What is bilimbi? Calledkamiasin the Philippines,averrhoa bilimbiis a tropical treecultivated widely in Southeast Asia. The sour fruit can be eaten raw or used in cooking.
Why salmon belly? There are countries where the fish belly is thrown away. In some of the cookbooks I own, part of the tips in cleaning, cutting and preparing slices of fish is cutting off the belly, especially the section that contains the most amount of fat.
In the Philippines, fish belly is a delicacy. It is rich and delicious in a way that no description can give justice to. It’s the same with fish head. You just have to try it with the open mind of the curious and adventurous to appreciate it.
So, how is cooking salmon belly sinigang different from cooking sinigang with pork or chicken? How is cooking sinigang with kamias different from cooking sinigang with tamarind extract?
When cooking sinigang with chicken or pork, the meat is added during the early stages of cooking because they need time to simmer to tenderness. Not so with seafood — especially smallish pieces — which takes a much shorter time to cook. So, the salmon belly is added towards the end.
When cooking sinigang with kamias, I add the kamias, I include the kamias during the sauteeing. It needs time to soften to coax out the tartness. If added during the last stage of cooking, it won’t add much flavor to the broth.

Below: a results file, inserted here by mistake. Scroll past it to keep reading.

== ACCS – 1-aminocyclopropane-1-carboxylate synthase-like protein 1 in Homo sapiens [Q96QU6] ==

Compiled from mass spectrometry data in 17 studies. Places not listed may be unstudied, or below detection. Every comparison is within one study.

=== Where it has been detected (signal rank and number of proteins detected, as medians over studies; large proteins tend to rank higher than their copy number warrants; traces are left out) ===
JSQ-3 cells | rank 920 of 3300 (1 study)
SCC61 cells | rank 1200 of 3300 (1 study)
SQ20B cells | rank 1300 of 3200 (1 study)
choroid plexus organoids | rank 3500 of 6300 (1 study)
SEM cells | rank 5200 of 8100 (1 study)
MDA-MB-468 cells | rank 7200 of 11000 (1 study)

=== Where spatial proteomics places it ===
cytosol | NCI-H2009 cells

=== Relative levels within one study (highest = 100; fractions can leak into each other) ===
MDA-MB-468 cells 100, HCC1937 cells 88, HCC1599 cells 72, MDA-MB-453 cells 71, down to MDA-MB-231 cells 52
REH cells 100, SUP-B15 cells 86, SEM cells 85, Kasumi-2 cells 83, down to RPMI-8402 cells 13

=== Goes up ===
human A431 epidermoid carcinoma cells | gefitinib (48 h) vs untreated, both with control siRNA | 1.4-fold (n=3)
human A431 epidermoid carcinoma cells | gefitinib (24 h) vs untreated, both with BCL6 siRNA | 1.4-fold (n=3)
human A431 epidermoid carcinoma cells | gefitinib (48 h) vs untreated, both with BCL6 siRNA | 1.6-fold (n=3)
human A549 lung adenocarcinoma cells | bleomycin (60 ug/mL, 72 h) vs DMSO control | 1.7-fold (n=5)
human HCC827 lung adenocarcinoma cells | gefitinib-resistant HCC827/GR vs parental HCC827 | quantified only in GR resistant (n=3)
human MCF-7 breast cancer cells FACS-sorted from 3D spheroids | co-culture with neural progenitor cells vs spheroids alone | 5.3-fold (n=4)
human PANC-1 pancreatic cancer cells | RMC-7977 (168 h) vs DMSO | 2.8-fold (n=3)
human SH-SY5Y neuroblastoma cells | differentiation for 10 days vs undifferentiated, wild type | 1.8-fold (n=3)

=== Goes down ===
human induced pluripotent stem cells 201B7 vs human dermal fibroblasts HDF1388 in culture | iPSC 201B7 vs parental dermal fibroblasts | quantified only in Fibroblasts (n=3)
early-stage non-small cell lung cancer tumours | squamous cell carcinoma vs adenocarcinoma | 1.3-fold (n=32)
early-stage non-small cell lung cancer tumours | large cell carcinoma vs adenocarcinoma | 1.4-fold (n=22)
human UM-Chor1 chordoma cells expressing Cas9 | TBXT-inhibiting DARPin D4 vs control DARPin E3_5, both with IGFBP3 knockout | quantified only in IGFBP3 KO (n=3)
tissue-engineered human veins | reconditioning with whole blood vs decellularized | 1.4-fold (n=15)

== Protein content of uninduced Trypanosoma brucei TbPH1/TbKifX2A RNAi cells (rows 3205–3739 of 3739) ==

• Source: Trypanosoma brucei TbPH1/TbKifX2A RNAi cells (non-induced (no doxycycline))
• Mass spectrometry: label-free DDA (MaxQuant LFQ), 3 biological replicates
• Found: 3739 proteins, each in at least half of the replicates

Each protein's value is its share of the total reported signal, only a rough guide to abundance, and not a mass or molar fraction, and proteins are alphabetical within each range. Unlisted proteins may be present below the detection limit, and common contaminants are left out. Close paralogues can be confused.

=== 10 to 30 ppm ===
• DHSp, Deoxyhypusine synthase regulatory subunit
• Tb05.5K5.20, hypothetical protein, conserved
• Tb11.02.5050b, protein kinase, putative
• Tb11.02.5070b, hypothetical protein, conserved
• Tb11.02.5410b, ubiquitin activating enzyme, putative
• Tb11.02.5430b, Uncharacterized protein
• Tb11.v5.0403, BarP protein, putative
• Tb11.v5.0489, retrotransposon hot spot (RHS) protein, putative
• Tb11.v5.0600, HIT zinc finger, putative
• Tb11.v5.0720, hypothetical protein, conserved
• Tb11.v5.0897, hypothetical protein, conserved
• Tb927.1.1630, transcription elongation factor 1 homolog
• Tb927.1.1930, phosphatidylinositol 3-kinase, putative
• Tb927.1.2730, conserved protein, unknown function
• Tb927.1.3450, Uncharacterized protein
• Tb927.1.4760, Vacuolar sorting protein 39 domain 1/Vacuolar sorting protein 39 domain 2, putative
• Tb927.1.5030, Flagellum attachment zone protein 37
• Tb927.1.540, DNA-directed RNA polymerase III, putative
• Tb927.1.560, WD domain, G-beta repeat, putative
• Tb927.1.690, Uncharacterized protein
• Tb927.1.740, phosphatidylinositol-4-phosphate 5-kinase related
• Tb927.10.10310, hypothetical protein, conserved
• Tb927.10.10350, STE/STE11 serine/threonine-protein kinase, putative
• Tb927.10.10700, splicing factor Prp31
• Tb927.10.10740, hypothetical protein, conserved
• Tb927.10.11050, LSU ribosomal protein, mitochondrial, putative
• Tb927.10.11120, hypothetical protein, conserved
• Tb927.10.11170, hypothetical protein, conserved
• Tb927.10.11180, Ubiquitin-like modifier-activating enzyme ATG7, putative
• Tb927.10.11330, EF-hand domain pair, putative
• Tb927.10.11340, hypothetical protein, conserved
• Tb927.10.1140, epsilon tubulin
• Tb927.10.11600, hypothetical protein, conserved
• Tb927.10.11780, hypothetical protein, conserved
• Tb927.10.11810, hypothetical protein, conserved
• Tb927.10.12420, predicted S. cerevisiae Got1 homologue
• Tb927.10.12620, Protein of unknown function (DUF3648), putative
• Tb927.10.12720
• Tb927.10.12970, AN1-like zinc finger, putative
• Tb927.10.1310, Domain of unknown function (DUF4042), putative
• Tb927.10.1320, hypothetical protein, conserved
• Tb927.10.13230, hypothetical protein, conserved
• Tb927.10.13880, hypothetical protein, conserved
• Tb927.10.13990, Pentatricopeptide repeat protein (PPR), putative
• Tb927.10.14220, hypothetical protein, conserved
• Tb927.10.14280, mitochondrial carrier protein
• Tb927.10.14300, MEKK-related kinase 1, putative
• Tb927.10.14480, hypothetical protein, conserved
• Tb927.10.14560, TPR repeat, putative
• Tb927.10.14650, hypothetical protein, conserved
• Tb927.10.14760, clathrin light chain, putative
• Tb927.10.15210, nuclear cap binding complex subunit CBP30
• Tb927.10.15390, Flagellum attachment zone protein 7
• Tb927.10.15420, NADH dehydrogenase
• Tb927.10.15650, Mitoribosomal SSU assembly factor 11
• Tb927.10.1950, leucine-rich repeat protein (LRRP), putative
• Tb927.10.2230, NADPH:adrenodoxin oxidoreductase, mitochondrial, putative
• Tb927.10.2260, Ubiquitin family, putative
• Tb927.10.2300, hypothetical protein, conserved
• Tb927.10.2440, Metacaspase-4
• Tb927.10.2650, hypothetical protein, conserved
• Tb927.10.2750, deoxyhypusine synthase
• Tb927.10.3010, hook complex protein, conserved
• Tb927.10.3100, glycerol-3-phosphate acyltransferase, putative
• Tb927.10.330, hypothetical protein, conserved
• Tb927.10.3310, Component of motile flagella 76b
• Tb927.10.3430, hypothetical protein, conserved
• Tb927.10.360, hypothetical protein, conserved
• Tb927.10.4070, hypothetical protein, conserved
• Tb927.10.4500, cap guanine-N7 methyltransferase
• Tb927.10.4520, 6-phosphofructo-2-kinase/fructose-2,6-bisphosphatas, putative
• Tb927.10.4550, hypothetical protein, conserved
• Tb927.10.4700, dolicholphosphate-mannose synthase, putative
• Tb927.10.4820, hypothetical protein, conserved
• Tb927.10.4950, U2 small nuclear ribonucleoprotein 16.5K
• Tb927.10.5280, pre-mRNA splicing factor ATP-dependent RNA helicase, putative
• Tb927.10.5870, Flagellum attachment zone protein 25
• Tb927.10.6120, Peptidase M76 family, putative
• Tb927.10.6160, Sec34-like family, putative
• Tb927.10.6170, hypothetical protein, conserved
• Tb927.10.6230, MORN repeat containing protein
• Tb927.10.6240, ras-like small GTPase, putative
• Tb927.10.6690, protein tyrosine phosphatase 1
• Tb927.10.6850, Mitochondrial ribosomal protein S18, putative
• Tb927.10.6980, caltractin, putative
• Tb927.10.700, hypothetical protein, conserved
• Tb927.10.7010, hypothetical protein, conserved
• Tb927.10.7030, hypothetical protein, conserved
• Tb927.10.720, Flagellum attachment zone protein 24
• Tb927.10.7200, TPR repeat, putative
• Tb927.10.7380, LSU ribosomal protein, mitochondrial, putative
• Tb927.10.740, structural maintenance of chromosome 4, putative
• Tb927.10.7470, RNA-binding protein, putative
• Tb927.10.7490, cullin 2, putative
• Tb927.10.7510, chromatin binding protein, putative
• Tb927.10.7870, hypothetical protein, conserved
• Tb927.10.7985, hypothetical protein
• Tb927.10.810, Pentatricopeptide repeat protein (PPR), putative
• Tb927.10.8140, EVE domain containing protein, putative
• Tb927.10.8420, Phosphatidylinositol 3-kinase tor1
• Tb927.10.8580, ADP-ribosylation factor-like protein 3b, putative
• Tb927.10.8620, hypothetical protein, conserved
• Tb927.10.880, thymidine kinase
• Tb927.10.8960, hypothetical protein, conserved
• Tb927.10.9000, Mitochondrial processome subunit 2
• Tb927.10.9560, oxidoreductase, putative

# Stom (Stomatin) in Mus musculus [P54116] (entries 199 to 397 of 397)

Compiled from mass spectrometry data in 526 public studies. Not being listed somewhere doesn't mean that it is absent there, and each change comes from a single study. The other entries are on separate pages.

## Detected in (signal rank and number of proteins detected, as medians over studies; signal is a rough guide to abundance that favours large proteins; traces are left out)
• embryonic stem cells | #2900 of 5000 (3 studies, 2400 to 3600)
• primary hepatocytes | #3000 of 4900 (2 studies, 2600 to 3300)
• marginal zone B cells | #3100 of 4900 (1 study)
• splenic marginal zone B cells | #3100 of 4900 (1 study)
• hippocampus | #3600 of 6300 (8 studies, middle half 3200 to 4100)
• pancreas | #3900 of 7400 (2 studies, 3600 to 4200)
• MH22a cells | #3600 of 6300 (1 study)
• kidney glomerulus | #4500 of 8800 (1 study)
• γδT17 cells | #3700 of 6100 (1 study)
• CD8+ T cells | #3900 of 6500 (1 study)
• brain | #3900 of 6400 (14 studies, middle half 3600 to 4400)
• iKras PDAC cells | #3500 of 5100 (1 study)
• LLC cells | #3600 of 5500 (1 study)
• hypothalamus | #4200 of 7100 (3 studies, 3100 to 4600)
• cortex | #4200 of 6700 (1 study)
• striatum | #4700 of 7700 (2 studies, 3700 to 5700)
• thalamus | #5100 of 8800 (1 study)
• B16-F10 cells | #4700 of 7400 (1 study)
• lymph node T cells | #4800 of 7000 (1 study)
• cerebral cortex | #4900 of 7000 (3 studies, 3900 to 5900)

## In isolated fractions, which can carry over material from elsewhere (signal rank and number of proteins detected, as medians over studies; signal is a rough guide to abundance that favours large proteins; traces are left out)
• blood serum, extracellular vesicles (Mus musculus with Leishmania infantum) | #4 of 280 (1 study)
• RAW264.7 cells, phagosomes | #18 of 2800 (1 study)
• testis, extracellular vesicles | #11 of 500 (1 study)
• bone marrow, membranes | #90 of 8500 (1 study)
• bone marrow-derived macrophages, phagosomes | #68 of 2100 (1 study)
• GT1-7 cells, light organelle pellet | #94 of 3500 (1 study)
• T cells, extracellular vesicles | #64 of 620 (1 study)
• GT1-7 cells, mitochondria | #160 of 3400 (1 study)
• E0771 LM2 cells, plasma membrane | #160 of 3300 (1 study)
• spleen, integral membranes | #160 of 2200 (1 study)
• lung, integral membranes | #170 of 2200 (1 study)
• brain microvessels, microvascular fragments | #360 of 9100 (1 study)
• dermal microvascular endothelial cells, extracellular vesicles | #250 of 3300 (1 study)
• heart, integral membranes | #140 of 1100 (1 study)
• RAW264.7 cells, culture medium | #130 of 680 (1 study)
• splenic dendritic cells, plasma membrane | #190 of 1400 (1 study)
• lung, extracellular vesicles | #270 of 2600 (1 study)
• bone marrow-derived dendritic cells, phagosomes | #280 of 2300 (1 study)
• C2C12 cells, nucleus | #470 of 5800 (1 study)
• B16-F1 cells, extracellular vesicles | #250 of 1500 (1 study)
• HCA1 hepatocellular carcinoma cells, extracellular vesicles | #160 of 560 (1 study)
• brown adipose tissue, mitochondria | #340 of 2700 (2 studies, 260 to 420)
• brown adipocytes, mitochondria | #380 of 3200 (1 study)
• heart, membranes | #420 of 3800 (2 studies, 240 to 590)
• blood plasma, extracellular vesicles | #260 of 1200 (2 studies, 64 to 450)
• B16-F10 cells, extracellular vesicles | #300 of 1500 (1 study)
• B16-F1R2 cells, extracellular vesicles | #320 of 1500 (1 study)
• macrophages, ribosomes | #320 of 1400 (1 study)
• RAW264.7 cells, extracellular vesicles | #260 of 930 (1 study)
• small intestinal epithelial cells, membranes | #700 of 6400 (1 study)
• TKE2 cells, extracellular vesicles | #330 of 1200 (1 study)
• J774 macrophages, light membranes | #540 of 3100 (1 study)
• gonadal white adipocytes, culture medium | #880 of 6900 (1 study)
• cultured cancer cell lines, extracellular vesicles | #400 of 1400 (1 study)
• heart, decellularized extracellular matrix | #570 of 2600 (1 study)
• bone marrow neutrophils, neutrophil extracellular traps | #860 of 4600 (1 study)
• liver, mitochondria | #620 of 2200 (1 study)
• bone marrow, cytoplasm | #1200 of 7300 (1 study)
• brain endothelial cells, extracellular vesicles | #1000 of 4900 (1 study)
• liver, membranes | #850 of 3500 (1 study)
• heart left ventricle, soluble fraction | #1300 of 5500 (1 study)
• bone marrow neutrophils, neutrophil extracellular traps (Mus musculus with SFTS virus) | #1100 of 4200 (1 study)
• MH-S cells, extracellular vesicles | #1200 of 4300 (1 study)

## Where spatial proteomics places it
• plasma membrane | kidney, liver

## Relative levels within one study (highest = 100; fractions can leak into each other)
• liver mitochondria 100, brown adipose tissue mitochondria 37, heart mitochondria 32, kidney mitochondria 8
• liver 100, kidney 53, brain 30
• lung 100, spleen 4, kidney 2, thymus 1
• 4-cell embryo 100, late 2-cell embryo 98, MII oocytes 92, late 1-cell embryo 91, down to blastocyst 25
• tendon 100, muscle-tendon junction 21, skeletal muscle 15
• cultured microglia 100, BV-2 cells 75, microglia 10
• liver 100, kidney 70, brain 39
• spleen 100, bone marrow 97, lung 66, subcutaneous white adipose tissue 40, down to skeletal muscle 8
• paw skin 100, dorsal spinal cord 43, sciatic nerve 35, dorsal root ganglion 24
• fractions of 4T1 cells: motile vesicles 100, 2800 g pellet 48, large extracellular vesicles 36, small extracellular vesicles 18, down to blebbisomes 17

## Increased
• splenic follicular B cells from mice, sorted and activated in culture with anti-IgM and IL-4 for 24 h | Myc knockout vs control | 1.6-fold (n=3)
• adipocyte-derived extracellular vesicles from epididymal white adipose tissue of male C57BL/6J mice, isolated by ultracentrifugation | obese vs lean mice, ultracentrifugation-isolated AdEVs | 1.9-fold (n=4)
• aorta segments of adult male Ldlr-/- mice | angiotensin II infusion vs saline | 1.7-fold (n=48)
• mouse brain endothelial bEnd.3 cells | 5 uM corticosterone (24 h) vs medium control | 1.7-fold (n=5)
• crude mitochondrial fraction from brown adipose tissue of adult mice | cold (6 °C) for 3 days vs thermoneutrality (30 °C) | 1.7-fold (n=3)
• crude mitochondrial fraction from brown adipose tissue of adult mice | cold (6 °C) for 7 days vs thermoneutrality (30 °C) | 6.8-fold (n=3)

As with any sinigang variant, I add the vegetables in stages starting with what takes longest to cook. For the vegetable combo in this recipe, my preferred order is okra, eggplant, thick stalks of the kangkong and thin stalks of the kangkong at two to three-minute intervals.
The salmon belly and kangkong leaves go in last. By the time the kangkong leaves wilt, the salmon belly is fully done (without being overcooked) and the rest of the vegetables are cooked through.
Salmon belly sinigang
- 2 tablespoons cooking oil
- 4 cloves garlic - peeled and pounded
- 1 onion - peeled and thinly sliced
- 1 large plump tomato - diced
- 3 finger chilies - halved
- 12 to 15 pieces kamias - (averrhoa bilimbi) cut into four to five pieces
- fish sauce
- 4 to 6 cups vegetable or fish broth
- 6 to 8 young okra
- 1 eggplant
- 1 bunch kangkong - (water / swamp spinach) cut into two-inch lengths, stalks and leaves separated
- 500 grams salmon belly - cut into two-inch pieces
- Heat the cooking oil in a pot. Saute the garlic, onion, tomato and chilies for about a minute.
- Add the kamias and pour in about two tablespoons of fish sauce. Stir.
- Set the heat to low, cover the pot and cook until everything softens and starts to liquefy. It'll take about ten minutes.
- Pour the vegetable or fish broth into the pot and bring to the boil. Taste, add more fish sauce to balance the acidity of the kamias.
- Add the okra, eggplant, thick stalks of the kangkong and thin stalks of the kangkong at two to three-minute intervals.
- Finally, add the salmon belly and kangkong leaves. When the soup comes to a hard boil, turn off the heat, cover the pot and leave to cook the fish in the residual heat for five minutes.
- Give the salmon belly sinigang broth a final taste. Add more fish sauce, if needed. Serve immediately.